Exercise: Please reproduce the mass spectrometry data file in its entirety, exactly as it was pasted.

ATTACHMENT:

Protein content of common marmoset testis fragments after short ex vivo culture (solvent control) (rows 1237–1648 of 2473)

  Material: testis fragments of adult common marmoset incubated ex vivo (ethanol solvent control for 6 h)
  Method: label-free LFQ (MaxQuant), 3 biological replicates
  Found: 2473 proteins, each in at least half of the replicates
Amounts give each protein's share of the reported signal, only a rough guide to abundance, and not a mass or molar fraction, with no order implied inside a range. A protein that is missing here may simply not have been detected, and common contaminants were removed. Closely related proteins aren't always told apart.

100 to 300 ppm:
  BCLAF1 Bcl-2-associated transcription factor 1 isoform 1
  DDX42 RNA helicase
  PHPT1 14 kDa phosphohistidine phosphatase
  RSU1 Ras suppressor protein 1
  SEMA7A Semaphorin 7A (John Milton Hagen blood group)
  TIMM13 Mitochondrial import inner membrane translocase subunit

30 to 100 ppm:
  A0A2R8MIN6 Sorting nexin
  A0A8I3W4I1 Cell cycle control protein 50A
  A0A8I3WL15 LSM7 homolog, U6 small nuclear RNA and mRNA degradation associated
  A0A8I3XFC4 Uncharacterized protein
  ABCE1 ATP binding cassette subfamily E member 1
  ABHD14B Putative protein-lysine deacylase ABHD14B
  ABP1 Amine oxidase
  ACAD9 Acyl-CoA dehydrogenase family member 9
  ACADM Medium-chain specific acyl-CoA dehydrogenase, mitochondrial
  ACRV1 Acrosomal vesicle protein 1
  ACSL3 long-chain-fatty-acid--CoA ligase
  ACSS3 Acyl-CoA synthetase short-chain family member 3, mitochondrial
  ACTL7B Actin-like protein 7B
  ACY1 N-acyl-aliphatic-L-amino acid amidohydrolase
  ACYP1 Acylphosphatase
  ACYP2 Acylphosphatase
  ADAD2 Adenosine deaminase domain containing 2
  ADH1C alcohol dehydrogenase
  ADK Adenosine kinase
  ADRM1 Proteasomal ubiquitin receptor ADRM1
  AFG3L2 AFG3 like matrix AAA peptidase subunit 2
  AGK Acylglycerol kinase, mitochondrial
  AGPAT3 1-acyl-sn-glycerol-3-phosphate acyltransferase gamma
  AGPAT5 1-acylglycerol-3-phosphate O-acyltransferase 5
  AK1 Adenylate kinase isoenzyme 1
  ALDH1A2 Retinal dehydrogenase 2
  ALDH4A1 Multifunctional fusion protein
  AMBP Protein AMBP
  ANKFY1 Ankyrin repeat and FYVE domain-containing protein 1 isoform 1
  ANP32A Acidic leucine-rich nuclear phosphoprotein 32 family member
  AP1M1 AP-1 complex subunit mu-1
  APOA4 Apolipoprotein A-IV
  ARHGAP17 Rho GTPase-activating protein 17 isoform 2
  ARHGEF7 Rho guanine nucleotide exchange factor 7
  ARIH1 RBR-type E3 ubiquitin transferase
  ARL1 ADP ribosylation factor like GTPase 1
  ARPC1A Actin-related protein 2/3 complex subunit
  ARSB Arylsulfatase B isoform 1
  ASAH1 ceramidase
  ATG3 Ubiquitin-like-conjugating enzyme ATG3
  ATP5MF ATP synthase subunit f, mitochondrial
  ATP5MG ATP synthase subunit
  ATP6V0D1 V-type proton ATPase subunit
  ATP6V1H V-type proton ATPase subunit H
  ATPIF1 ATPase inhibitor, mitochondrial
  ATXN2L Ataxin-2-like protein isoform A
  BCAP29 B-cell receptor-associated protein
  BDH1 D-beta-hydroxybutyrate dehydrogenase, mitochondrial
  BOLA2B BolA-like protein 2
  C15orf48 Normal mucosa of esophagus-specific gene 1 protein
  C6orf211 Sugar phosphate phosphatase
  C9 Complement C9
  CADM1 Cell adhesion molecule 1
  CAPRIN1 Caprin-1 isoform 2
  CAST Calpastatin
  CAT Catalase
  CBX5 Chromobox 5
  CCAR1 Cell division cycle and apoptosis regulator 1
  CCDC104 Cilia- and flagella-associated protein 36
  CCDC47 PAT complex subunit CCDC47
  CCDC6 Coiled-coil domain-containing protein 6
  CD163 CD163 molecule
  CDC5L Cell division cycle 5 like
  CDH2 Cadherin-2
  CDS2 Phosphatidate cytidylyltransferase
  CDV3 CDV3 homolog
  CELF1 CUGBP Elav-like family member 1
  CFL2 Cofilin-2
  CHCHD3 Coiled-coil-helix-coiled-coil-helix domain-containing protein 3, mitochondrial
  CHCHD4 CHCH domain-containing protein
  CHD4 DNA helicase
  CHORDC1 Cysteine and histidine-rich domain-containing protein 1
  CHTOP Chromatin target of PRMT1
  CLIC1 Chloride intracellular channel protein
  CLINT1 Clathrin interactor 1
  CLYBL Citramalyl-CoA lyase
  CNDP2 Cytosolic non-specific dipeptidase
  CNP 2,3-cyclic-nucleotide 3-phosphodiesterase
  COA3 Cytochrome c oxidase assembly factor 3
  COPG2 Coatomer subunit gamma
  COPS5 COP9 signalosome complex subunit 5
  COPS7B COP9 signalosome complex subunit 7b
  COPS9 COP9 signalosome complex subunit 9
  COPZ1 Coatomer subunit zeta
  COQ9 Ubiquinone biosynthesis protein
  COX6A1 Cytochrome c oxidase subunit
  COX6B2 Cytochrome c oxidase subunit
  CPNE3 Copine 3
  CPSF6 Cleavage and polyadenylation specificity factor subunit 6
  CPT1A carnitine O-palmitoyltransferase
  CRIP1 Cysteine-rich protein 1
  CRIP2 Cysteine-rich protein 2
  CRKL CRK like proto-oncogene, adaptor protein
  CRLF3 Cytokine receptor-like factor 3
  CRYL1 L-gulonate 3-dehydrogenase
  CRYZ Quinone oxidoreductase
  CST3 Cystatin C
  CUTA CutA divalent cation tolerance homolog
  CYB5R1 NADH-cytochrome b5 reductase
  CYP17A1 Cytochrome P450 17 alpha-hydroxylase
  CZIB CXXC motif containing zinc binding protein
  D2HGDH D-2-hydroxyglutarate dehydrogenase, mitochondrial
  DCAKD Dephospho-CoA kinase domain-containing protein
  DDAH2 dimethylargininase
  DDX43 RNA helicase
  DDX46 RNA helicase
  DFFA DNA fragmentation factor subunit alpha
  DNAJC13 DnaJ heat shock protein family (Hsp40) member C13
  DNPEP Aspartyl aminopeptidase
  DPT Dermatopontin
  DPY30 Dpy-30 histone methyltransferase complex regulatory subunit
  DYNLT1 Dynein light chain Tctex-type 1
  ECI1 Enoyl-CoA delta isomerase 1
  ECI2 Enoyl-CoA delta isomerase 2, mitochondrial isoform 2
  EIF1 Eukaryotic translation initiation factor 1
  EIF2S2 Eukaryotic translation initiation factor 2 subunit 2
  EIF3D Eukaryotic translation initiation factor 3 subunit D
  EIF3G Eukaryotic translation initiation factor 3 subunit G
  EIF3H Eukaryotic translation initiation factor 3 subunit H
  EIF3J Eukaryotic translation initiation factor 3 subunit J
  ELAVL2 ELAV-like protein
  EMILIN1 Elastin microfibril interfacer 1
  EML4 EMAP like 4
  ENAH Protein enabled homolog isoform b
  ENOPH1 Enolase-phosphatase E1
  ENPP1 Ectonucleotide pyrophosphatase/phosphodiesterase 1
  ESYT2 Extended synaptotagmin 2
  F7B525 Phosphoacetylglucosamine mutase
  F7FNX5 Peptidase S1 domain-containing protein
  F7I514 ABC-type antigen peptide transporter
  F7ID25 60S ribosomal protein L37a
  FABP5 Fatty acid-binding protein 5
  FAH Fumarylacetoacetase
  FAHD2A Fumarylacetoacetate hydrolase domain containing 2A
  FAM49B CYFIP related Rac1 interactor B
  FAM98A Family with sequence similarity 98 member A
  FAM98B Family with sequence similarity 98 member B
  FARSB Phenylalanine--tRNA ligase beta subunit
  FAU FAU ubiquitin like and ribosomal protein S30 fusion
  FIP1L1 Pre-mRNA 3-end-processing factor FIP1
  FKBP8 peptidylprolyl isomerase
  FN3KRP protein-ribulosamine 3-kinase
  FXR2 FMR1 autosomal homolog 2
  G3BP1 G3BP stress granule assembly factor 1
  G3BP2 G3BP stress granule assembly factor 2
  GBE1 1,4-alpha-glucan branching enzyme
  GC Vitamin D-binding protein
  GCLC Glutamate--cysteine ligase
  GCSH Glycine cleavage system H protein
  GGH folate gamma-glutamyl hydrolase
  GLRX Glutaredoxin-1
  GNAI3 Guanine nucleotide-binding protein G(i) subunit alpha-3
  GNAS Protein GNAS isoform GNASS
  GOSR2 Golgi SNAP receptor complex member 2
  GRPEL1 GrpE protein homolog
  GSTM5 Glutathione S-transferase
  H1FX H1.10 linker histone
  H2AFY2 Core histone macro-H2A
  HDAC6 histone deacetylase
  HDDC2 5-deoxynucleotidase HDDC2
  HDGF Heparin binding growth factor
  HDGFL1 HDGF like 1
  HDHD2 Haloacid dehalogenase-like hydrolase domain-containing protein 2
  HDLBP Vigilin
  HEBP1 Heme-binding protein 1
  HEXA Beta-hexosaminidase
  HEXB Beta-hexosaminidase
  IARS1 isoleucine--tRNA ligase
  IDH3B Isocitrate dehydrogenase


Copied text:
Protein content of common marmoset testis fragments after short ex vivo culture (solvent control) (rows 1237–1648 of 2473)

  Material: testis fragments of adult common marmoset incubated ex vivo (ethanol solvent control for 6 h)
  Method: label-free LFQ (MaxQuant), 3 biological replicates
  Found: 2473 proteins, each in at least half of the replicates
Amounts give each protein's share of the reported signal, only a rough guide to abundance, and not a mass or molar fraction, with no order implied inside a range. A protein that is missing here may simply not have been detected, and common contaminants were removed. Closely related proteins aren't always told apart.

100 to 300 ppm:
  BCLAF1 Bcl-2-associated transcription factor 1 isoform 1
  DDX42 RNA helicase
  PHPT1 14 kDa phosphohistidine phosphatase
  RSU1 Ras suppressor protein 1
  SEMA7A Semaphorin 7A (John Milton Hagen blood group)
  TIMM13 Mitochondrial import inner membrane translocase subunit

30 to 100 ppm:
  A0A2R8MIN6 Sorting nexin
  A0A8I3W4I1 Cell cycle control protein 50A
  A0A8I3WL15 LSM7 homolog, U6 small nuclear RNA and mRNA degradation associated
  A0A8I3XFC4 Uncharacterized protein
  ABCE1 ATP binding cassette subfamily E member 1
  ABHD14B Putative protein-lysine deacylase ABHD14B
  ABP1 Amine oxidase
  ACAD9 Acyl-CoA dehydrogenase family member 9
  ACADM Medium-chain specific acyl-CoA dehydrogenase, mitochondrial
  ACRV1 Acrosomal vesicle protein 1
  ACSL3 long-chain-fatty-acid--CoA ligase
  ACSS3 Acyl-CoA synthetase short-chain family member 3, mitochondrial
  ACTL7B Actin-like protein 7B
  ACY1 N-acyl-aliphatic-L-amino acid amidohydrolase
  ACYP1 Acylphosphatase
  ACYP2 Acylphosphatase
  ADAD2 Adenosine deaminase domain containing 2
  ADH1C alcohol dehydrogenase
  ADK Adenosine kinase
  ADRM1 Proteasomal ubiquitin receptor ADRM1
  AFG3L2 AFG3 like matrix AAA peptidase subunit 2
  AGK Acylglycerol kinase, mitochondrial
  AGPAT3 1-acyl-sn-glycerol-3-phosphate acyltransferase gamma
  AGPAT5 1-acylglycerol-3-phosphate O-acyltransferase 5
  AK1 Adenylate kinase isoenzyme 1
  ALDH1A2 Retinal dehydrogenase 2
  ALDH4A1 Multifunctional fusion protein
  AMBP Protein AMBP
  ANKFY1 Ankyrin repeat and FYVE domain-containing protein 1 isoform 1
  ANP32A Acidic leucine-rich nuclear phosphoprotein 32 family member
  AP1M1 AP-1 complex subunit mu-1
  APOA4 Apolipoprotein A-IV
  ARHGAP17 Rho GTPase-activating protein 17 isoform 2
  ARHGEF7 Rho guanine nucleotide exchange factor 7
  ARIH1 RBR-type E3 ubiquitin transferase
  ARL1 ADP ribosylation factor like GTPase 1
  ARPC1A Actin-related protein 2/3 complex subunit
  ARSB Arylsulfatase B isoform 1
  ASAH1 ceramidase
  ATG3 Ubiquitin-like-conjugating enzyme ATG3
  ATP5MF ATP synthase subunit f, mitochondrial
  ATP5MG ATP synthase subunit
  ATP6V0D1 V-type proton ATPase subunit
  ATP6V1H V-type proton ATPase subunit H
  ATPIF1 ATPase inhibitor, mitochondrial
  ATXN2L Ataxin-2-like protein isoform A
  BCAP29 B-cell receptor-associated protein
  BDH1 D-beta-hydroxybutyrate dehydrogenase, mitochondrial
  BOLA2B BolA-like protein 2
  C15orf48 Normal mucosa of esophagus-specific gene 1 protein
  C6orf211 Sugar phosphate phosphatase
  C9 Complement C9
  CADM1 Cell adhesion molecule 1
  CAPRIN1 Caprin-1 isoform 2
  CAST Calpastatin
  CAT Catalase
  CBX5 Chromobox 5
  CCAR1 Cell division cycle and apoptosis regulator 1
  CCDC104 Cilia- and flagella-associated protein 36
  CCDC47 PAT complex subunit CCDC47
  CCDC6 Coiled-coil domain-containing protein 6
  CD163 CD163 molecule
  CDC5L Cell division cycle 5 like
  CDH2 Cadherin-2
  CDS2 Phosphatidate cytidylyltransferase
  CDV3 CDV3 homolog
  CELF1 CUGBP Elav-like family member 1
  CFL2 Cofilin-2
  CHCHD3 Coiled-coil-helix-coiled-coil-helix domain-containing protein 3, mitochondrial
  CHCHD4 CHCH domain-containing protein
  CHD4 DNA helicase
  CHORDC1 Cysteine and histidine-rich domain-containing protein 1
  CHTOP Chromatin target of PRMT1
  CLIC1 Chloride intracellular channel protein
  CLINT1 Clathrin interactor 1
  CLYBL Citramalyl-CoA lyase
  CNDP2 Cytosolic non-specific dipeptidase
  CNP 2,3-cyclic-nucleotide 3-phosphodiesterase
  COA3 Cytochrome c oxidase assembly factor 3
  COPG2 Coatomer subunit gamma
  COPS5 COP9 signalosome complex subunit 5
  COPS7B COP9 signalosome complex subunit 7b
  COPS9 COP9 signalosome complex subunit 9
  COPZ1 Coatomer subunit zeta
  COQ9 Ubiquinone biosynthesis protein
  COX6A1 Cytochrome c oxidase subunit
  COX6B2 Cytochrome c oxidase subunit
  CPNE3 Copine 3
  CPSF6 Cleavage and polyadenylation specificity factor subunit 6
  CPT1A carnitine O-palmitoyltransferase
  CRIP1 Cysteine-rich protein 1
  CRIP2 Cysteine-rich protein 2
  CRKL CRK like proto-oncogene, adaptor protein
  CRLF3 Cytokine receptor-like factor 3
  CRYL1 L-gulonate 3-dehydrogenase
  CRYZ Quinone oxidoreductase
  CST3 Cystatin C
  CUTA CutA divalent cation tolerance homolog
  CYB5R1 NADH-cytochrome b5 reductase
  CYP17A1 Cytochrome P450 17 alpha-hydroxylase
  CZIB CXXC motif containing zinc binding protein
  D2HGDH D-2-hydroxyglutarate dehydrogenase, mitochondrial
  DCAKD Dephospho-CoA kinase domain-containing protein
  DDAH2 dimethylargininase
  DDX43 RNA helicase
  DDX46 RNA helicase
  DFFA DNA fragmentation factor subunit alpha
  DNAJC13 DnaJ heat shock protein family (Hsp40) member C13
  DNPEP Aspartyl aminopeptidase
  DPT Dermatopontin
  DPY30 Dpy-30 histone methyltransferase complex regulatory subunit
  DYNLT1 Dynein light chain Tctex-type 1
  ECI1 Enoyl-CoA delta isomerase 1
  ECI2 Enoyl-CoA delta isomerase 2, mitochondrial isoform 2
  EIF1 Eukaryotic translation initiation factor 1
  EIF2S2 Eukaryotic translation initiation factor 2 subunit 2
  EIF3D Eukaryotic translation initiation factor 3 subunit D
  EIF3G Eukaryotic translation initiation factor 3 subunit G
  EIF3H Eukaryotic translation initiation factor 3 subunit H
  EIF3J Eukaryotic translation initiation factor 3 subunit J
  ELAVL2 ELAV-like protein
  EMILIN1 Elastin microfibril interfacer 1
  EML4 EMAP like 4
  ENAH Protein enabled homolog isoform b
  ENOPH1 Enolase-phosphatase E1
  ENPP1 Ectonucleotide pyrophosphatase/phosphodiesterase 1
  ESYT2 Extended synaptotagmin 2
  F7B525 Phosphoacetylglucosamine mutase
  F7FNX5 Peptidase S1 domain-containing protein
  F7I514 ABC-type antigen peptide transporter
  F7ID25 60S ribosomal protein L37a
  FABP5 Fatty acid-binding protein 5
  FAH Fumarylacetoacetase
  FAHD2A Fumarylacetoacetate hydrolase domain containing 2A
  FAM49B CYFIP related Rac1 interactor B
  FAM98A Family with sequence similarity 98 member A
  FAM98B Family with sequence similarity 98 member B
  FARSB Phenylalanine--tRNA ligase beta subunit
  FAU FAU ubiquitin like and ribosomal protein S30 fusion
  FIP1L1 Pre-mRNA 3-end-processing factor FIP1
  FKBP8 peptidylprolyl isomerase
  FN3KRP protein-ribulosamine 3-kinase
  FXR2 FMR1 autosomal homolog 2
  G3BP1 G3BP stress granule assembly factor 1
  G3BP2 G3BP stress granule assembly factor 2
  GBE1 1,4-alpha-glucan branching enzyme
  GC Vitamin D-binding protein
  GCLC Glutamate--cysteine ligase
  GCSH Glycine cleavage system H protein
  GGH folate gamma-glutamyl hydrolase
  GLRX Glutaredoxin-1
  GNAI3 Guanine nucleotide-binding protein G(i) subunit alpha-3
  GNAS Protein GNAS isoform GNASS
  GOSR2 Golgi SNAP receptor complex member 2
  GRPEL1 GrpE protein homolog
  GSTM5 Glutathione S-transferase
  H1FX H1.10 linker histone
  H2AFY2 Core histone macro-H2A
  HDAC6 histone deacetylase
  HDDC2 5-deoxynucleotidase HDDC2
  HDGF Heparin binding growth factor
  HDGFL1 HDGF like 1
  HDHD2 Haloacid dehalogenase-like hydrolase domain-containing protein 2
  HDLBP Vigilin
  HEBP1 Heme-binding protein 1
  HEXA Beta-hexosaminidase
  HEXB Beta-hexosaminidase
  IARS1 isoleucine--tRNA ligase
  IDH3B Isocitrate dehydrogenase